Two political heavyweights who have recently left their parties have announced separate ambitions to create new political parties in recent days.
Andres Herkel, who has been an MP for 15 years, said on ETV's “Terevisioon” program today that his Free Patriotic Citizen election coalition is working towards setting up a new party.
“We have four parties in Parliament and obstacles for newcomers into politics are unreasonably high, which has led to a standstill in new ideas and reforms,” Herkel said, adding that state financial aid to parties is high, which keeps newcomers away.
He said that the nation's political and electoral systems are very Scandinavian, but no Scandinavian parliament has only four parties.
Herkel, who recently quit IRL, said that 2014 should be the deadline for forming new political forces for next year's parliamentary elections.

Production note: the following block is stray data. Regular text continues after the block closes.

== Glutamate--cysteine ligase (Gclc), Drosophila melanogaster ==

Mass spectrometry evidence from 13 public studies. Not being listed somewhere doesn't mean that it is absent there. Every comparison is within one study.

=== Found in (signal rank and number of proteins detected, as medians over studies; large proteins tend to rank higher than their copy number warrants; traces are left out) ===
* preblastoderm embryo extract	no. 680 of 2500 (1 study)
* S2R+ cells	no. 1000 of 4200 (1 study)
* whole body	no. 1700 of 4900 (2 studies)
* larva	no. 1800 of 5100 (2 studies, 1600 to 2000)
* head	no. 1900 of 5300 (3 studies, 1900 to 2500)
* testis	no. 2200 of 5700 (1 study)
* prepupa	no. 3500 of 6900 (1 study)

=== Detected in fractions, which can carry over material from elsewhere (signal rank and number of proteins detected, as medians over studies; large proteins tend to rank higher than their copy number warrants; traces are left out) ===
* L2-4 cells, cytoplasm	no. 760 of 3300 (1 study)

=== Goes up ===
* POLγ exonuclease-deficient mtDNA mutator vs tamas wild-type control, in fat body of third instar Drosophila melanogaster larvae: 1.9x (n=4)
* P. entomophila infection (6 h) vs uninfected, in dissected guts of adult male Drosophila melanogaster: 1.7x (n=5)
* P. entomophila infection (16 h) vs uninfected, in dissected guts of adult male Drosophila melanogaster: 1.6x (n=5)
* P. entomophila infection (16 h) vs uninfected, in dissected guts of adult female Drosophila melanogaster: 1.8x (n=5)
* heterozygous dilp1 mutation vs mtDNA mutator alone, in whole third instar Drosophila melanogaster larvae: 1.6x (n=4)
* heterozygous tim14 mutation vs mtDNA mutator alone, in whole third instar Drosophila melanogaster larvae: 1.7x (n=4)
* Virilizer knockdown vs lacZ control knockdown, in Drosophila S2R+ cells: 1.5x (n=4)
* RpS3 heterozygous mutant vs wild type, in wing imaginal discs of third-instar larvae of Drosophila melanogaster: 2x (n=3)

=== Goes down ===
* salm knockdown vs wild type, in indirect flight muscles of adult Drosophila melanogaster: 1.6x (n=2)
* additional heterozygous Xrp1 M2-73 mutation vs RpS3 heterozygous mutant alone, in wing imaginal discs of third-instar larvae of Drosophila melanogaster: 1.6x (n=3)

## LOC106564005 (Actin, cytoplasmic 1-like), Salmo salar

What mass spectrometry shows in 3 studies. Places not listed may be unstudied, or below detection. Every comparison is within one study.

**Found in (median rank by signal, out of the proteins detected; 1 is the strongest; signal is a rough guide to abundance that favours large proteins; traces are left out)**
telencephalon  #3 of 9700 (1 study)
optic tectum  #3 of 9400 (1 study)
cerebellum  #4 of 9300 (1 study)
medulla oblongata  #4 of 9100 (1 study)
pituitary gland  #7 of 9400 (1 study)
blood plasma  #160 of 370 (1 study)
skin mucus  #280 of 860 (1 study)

The other politician looking to start a party is an MEP. “People do not want new slogans, but reforms that would have visible affects on day-to-day their lives,” Kristiina Ojuland, who was ejected from the Reform Party after the PM accused her of rigging votes in an internal election, said in a press release on Saturday.
She said that if voters try to speak with the state, but are ignored then the only step would be to change the people running the state.
“It is high time to end the short-term politics and agree and act on a vision of the state,” Ojuland said.
Three new liberal-right parties?
Jaan Männik, the former head of the Bank of Estonia's supervisory board, said half a year ago that his new project would be to create a new political party.
"I believe Estonia should be developing more quickly than it is. Something has to change in Estonian society. Either the governing parties have to reconstruct themselves internally or a new political force must be found," Männik told uudised.err.ee in June.
Although not a IRL member, Männik was the party's candidate for President of Estonia in 2006 and is thought to harbor liberal economic values.